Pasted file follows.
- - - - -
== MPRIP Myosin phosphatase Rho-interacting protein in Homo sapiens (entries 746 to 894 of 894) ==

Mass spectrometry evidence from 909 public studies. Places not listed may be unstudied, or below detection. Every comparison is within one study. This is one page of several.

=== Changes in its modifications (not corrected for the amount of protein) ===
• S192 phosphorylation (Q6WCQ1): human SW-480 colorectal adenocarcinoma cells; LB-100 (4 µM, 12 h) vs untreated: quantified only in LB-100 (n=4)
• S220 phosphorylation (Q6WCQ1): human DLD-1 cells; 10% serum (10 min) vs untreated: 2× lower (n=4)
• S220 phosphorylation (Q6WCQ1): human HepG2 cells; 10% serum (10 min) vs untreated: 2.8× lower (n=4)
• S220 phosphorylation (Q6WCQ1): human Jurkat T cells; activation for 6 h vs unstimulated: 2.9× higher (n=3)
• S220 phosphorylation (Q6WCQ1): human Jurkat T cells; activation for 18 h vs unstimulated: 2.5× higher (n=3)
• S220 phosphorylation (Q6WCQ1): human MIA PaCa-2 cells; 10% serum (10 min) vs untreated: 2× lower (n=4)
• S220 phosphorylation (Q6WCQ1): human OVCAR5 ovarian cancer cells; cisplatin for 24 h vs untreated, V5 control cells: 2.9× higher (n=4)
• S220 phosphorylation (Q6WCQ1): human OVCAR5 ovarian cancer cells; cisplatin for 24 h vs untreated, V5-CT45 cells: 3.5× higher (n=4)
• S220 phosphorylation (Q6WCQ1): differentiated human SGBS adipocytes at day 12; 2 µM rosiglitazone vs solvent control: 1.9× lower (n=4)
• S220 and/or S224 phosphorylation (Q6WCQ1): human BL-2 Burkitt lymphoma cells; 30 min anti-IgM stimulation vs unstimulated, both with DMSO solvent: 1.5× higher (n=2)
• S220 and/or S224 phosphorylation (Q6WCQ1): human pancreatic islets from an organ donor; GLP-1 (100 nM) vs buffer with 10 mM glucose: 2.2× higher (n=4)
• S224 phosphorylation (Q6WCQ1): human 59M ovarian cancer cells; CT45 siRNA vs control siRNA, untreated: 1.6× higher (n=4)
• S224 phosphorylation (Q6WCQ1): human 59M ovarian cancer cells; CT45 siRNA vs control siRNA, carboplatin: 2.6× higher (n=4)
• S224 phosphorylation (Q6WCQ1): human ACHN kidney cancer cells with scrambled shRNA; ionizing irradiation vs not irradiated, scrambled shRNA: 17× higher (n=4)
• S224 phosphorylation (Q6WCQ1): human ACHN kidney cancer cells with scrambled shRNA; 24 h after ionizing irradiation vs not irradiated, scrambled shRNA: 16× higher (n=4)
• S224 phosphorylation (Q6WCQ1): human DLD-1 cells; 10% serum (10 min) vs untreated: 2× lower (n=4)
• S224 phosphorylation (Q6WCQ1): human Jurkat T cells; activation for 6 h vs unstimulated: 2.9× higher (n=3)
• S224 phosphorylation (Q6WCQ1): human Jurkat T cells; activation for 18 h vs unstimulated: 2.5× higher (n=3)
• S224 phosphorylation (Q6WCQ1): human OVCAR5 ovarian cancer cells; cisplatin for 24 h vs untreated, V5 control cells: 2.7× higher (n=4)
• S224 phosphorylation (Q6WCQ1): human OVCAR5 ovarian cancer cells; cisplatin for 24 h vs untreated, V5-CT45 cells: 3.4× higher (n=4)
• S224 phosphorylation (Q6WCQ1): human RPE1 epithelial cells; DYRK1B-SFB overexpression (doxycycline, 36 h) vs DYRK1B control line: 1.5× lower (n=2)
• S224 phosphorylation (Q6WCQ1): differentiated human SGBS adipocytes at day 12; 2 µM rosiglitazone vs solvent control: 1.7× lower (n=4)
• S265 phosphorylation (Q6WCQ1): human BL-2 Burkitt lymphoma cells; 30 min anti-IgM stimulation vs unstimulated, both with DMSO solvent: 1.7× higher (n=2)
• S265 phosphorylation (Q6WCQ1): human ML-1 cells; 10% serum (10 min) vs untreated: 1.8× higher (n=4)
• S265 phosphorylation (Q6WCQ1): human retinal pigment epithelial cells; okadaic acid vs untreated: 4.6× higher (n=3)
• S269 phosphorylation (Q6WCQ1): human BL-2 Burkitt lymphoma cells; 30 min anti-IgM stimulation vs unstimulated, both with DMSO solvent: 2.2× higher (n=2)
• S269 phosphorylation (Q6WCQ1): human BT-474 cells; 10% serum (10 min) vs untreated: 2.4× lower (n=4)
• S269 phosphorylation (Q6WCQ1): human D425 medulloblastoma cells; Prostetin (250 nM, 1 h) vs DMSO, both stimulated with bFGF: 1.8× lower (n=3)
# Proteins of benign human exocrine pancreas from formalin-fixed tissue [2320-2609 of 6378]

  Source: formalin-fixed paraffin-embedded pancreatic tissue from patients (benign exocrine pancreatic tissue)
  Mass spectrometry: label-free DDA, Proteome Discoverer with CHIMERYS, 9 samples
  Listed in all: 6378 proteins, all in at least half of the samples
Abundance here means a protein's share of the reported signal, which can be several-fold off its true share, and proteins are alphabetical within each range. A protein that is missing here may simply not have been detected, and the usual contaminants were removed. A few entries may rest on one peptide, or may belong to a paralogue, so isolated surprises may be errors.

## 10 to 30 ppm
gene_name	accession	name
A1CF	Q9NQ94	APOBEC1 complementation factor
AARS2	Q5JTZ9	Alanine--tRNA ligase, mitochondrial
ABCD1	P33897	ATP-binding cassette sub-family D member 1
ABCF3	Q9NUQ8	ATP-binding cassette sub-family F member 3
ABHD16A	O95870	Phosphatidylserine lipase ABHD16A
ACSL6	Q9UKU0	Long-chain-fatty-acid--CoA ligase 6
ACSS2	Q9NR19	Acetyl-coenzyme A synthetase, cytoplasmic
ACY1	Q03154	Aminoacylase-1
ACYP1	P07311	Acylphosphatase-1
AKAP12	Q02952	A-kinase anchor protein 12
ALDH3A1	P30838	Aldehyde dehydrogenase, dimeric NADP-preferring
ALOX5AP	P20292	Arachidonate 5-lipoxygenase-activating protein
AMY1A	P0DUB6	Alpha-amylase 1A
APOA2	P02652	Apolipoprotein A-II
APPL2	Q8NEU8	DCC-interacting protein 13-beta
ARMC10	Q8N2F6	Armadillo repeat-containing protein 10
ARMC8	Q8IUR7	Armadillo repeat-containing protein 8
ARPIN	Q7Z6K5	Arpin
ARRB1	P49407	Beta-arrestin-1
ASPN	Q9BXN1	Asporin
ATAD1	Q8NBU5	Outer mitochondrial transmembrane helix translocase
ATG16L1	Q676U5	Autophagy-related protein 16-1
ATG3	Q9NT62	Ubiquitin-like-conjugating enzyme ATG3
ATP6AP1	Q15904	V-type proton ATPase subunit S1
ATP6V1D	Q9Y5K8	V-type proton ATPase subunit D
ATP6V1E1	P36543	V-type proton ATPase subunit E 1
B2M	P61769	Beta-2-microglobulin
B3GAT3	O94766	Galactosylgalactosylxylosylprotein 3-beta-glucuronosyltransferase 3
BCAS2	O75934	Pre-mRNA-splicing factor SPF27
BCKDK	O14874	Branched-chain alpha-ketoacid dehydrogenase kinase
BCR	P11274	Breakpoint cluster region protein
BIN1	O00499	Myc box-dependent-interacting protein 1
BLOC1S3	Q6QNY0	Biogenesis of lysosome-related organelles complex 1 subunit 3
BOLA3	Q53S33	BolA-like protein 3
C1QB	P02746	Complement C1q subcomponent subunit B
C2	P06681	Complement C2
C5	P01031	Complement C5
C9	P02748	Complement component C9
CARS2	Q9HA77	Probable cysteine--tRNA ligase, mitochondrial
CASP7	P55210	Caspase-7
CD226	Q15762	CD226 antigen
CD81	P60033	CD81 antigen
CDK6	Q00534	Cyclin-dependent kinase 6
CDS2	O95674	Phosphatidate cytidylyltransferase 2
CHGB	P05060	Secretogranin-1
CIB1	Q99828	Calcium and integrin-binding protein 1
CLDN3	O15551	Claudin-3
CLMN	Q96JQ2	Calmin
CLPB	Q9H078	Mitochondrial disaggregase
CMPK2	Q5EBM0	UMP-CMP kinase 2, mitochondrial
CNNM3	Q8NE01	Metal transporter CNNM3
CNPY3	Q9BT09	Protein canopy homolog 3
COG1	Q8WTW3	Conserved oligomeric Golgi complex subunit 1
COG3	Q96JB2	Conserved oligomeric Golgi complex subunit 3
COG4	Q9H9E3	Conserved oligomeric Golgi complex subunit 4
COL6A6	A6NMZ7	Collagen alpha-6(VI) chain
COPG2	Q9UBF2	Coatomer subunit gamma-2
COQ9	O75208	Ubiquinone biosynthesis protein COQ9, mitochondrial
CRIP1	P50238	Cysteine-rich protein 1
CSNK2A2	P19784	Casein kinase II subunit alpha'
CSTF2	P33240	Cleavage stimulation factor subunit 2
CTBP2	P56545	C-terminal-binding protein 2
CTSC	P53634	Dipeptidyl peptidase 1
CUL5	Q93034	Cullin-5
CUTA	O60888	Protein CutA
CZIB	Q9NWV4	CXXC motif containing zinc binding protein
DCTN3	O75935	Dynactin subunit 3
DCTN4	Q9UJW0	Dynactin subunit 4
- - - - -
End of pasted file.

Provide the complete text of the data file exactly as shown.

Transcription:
== MPRIP Myosin phosphatase Rho-interacting protein in Homo sapiens (entries 746 to 894 of 894) ==

Mass spectrometry evidence from 909 public studies. Places not listed may be unstudied, or below detection. Every comparison is within one study. This is one page of several.

=== Changes in its modifications (not corrected for the amount of protein) ===
• S192 phosphorylation (Q6WCQ1): human SW-480 colorectal adenocarcinoma cells; LB-100 (4 µM, 12 h) vs untreated: quantified only in LB-100 (n=4)
• S220 phosphorylation (Q6WCQ1): human DLD-1 cells; 10% serum (10 min) vs untreated: 2× lower (n=4)
• S220 phosphorylation (Q6WCQ1): human HepG2 cells; 10% serum (10 min) vs untreated: 2.8× lower (n=4)
• S220 phosphorylation (Q6WCQ1): human Jurkat T cells; activation for 6 h vs unstimulated: 2.9× higher (n=3)
• S220 phosphorylation (Q6WCQ1): human Jurkat T cells; activation for 18 h vs unstimulated: 2.5× higher (n=3)
• S220 phosphorylation (Q6WCQ1): human MIA PaCa-2 cells; 10% serum (10 min) vs untreated: 2× lower (n=4)
• S220 phosphorylation (Q6WCQ1): human OVCAR5 ovarian cancer cells; cisplatin for 24 h vs untreated, V5 control cells: 2.9× higher (n=4)
• S220 phosphorylation (Q6WCQ1): human OVCAR5 ovarian cancer cells; cisplatin for 24 h vs untreated, V5-CT45 cells: 3.5× higher (n=4)
• S220 phosphorylation (Q6WCQ1): differentiated human SGBS adipocytes at day 12; 2 µM rosiglitazone vs solvent control: 1.9× lower (n=4)
• S220 and/or S224 phosphorylation (Q6WCQ1): human BL-2 Burkitt lymphoma cells; 30 min anti-IgM stimulation vs unstimulated, both with DMSO solvent: 1.5× higher (n=2)
• S220 and/or S224 phosphorylation (Q6WCQ1): human pancreatic islets from an organ donor; GLP-1 (100 nM) vs buffer with 10 mM glucose: 2.2× higher (n=4)
• S224 phosphorylation (Q6WCQ1): human 59M ovarian cancer cells; CT45 siRNA vs control siRNA, untreated: 1.6× higher (n=4)
• S224 phosphorylation (Q6WCQ1): human 59M ovarian cancer cells; CT45 siRNA vs control siRNA, carboplatin: 2.6× higher (n=4)
• S224 phosphorylation (Q6WCQ1): human ACHN kidney cancer cells with scrambled shRNA; ionizing irradiation vs not irradiated, scrambled shRNA: 17× higher (n=4)
• S224 phosphorylation (Q6WCQ1): human ACHN kidney cancer cells with scrambled shRNA; 24 h after ionizing irradiation vs not irradiated, scrambled shRNA: 16× higher (n=4)
• S224 phosphorylation (Q6WCQ1): human DLD-1 cells; 10% serum (10 min) vs untreated: 2× lower (n=4)
• S224 phosphorylation (Q6WCQ1): human Jurkat T cells; activation for 6 h vs unstimulated: 2.9× higher (n=3)
• S224 phosphorylation (Q6WCQ1): human Jurkat T cells; activation for 18 h vs unstimulated: 2.5× higher (n=3)
• S224 phosphorylation (Q6WCQ1): human OVCAR5 ovarian cancer cells; cisplatin for 24 h vs untreated, V5 control cells: 2.7× higher (n=4)
• S224 phosphorylation (Q6WCQ1): human OVCAR5 ovarian cancer cells; cisplatin for 24 h vs untreated, V5-CT45 cells: 3.4× higher (n=4)
• S224 phosphorylation (Q6WCQ1): human RPE1 epithelial cells; DYRK1B-SFB overexpression (doxycycline, 36 h) vs DYRK1B control line: 1.5× lower (n=2)
• S224 phosphorylation (Q6WCQ1): differentiated human SGBS adipocytes at day 12; 2 µM rosiglitazone vs solvent control: 1.7× lower (n=4)
• S265 phosphorylation (Q6WCQ1): human BL-2 Burkitt lymphoma cells; 30 min anti-IgM stimulation vs unstimulated, both with DMSO solvent: 1.7× higher (n=2)
• S265 phosphorylation (Q6WCQ1): human ML-1 cells; 10% serum (10 min) vs untreated: 1.8× higher (n=4)
• S265 phosphorylation (Q6WCQ1): human retinal pigment epithelial cells; okadaic acid vs untreated: 4.6× higher (n=3)
• S269 phosphorylation (Q6WCQ1): human BL-2 Burkitt lymphoma cells; 30 min anti-IgM stimulation vs unstimulated, both with DMSO solvent: 2.2× higher (n=2)
• S269 phosphorylation (Q6WCQ1): human BT-474 cells; 10% serum (10 min) vs untreated: 2.4× lower (n=4)
• S269 phosphorylation (Q6WCQ1): human D425 medulloblastoma cells; Prostetin (250 nM, 1 h) vs DMSO, both stimulated with bFGF: 1.8× lower (n=3)
# Proteins of benign human exocrine pancreas from formalin-fixed tissue [2320-2609 of 6378]

  Source: formalin-fixed paraffin-embedded pancreatic tissue from patients (benign exocrine pancreatic tissue)
  Mass spectrometry: label-free DDA, Proteome Discoverer with CHIMERYS, 9 samples
  Listed in all: 6378 proteins, all in at least half of the samples
Abundance here means a protein's share of the reported signal, which can be several-fold off its true share, and proteins are alphabetical within each range. A protein that is missing here may simply not have been detected, and the usual contaminants were removed. A few entries may rest on one peptide, or may belong to a paralogue, so isolated surprises may be errors.

## 10 to 30 ppm
gene_name	accession	name
A1CF	Q9NQ94	APOBEC1 complementation factor
AARS2	Q5JTZ9	Alanine--tRNA ligase, mitochondrial
ABCD1	P33897	ATP-binding cassette sub-family D member 1
ABCF3	Q9NUQ8	ATP-binding cassette sub-family F member 3
ABHD16A	O95870	Phosphatidylserine lipase ABHD16A
ACSL6	Q9UKU0	Long-chain-fatty-acid--CoA ligase 6
ACSS2	Q9NR19	Acetyl-coenzyme A synthetase, cytoplasmic
ACY1	Q03154	Aminoacylase-1
ACYP1	P07311	Acylphosphatase-1
AKAP12	Q02952	A-kinase anchor protein 12
ALDH3A1	P30838	Aldehyde dehydrogenase, dimeric NADP-preferring
ALOX5AP	P20292	Arachidonate 5-lipoxygenase-activating protein
AMY1A	P0DUB6	Alpha-amylase 1A
APOA2	P02652	Apolipoprotein A-II
APPL2	Q8NEU8	DCC-interacting protein 13-beta
ARMC10	Q8N2F6	Armadillo repeat-containing protein 10
ARMC8	Q8IUR7	Armadillo repeat-containing protein 8
ARPIN	Q7Z6K5	Arpin
ARRB1	P49407	Beta-arrestin-1
ASPN	Q9BXN1	Asporin
ATAD1	Q8NBU5	Outer mitochondrial transmembrane helix translocase
ATG16L1	Q676U5	Autophagy-related protein 16-1
ATG3	Q9NT62	Ubiquitin-like-conjugating enzyme ATG3
ATP6AP1	Q15904	V-type proton ATPase subunit S1
ATP6V1D	Q9Y5K8	V-type proton ATPase subunit D
ATP6V1E1	P36543	V-type proton ATPase subunit E 1
B2M	P61769	Beta-2-microglobulin
B3GAT3	O94766	Galactosylgalactosylxylosylprotein 3-beta-glucuronosyltransferase 3
BCAS2	O75934	Pre-mRNA-splicing factor SPF27
BCKDK	O14874	Branched-chain alpha-ketoacid dehydrogenase kinase
BCR	P11274	Breakpoint cluster region protein
BIN1	O00499	Myc box-dependent-interacting protein 1
BLOC1S3	Q6QNY0	Biogenesis of lysosome-related organelles complex 1 subunit 3
BOLA3	Q53S33	BolA-like protein 3
C1QB	P02746	Complement C1q subcomponent subunit B
C2	P06681	Complement C2
C5	P01031	Complement C5
C9	P02748	Complement component C9
CARS2	Q9HA77	Probable cysteine--tRNA ligase, mitochondrial
CASP7	P55210	Caspase-7
CD226	Q15762	CD226 antigen
CD81	P60033	CD81 antigen
CDK6	Q00534	Cyclin-dependent kinase 6
CDS2	O95674	Phosphatidate cytidylyltransferase 2
CHGB	P05060	Secretogranin-1
CIB1	Q99828	Calcium and integrin-binding protein 1
CLDN3	O15551	Claudin-3
CLMN	Q96JQ2	Calmin
CLPB	Q9H078	Mitochondrial disaggregase
CMPK2	Q5EBM0	UMP-CMP kinase 2, mitochondrial
CNNM3	Q8NE01	Metal transporter CNNM3
CNPY3	Q9BT09	Protein canopy homolog 3
COG1	Q8WTW3	Conserved oligomeric Golgi complex subunit 1
COG3	Q96JB2	Conserved oligomeric Golgi complex subunit 3
COG4	Q9H9E3	Conserved oligomeric Golgi complex subunit 4
COL6A6	A6NMZ7	Collagen alpha-6(VI) chain
COPG2	Q9UBF2	Coatomer subunit gamma-2
COQ9	O75208	Ubiquinone biosynthesis protein COQ9, mitochondrial
CRIP1	P50238	Cysteine-rich protein 1
CSNK2A2	P19784	Casein kinase II subunit alpha'
CSTF2	P33240	Cleavage stimulation factor subunit 2
CTBP2	P56545	C-terminal-binding protein 2
CTSC	P53634	Dipeptidyl peptidase 1
CUL5	Q93034	Cullin-5
CUTA	O60888	Protein CutA
CZIB	Q9NWV4	CXXC motif containing zinc binding protein
DCTN3	O75935	Dynactin subunit 3
DCTN4	Q9UJW0	Dynactin subunit 4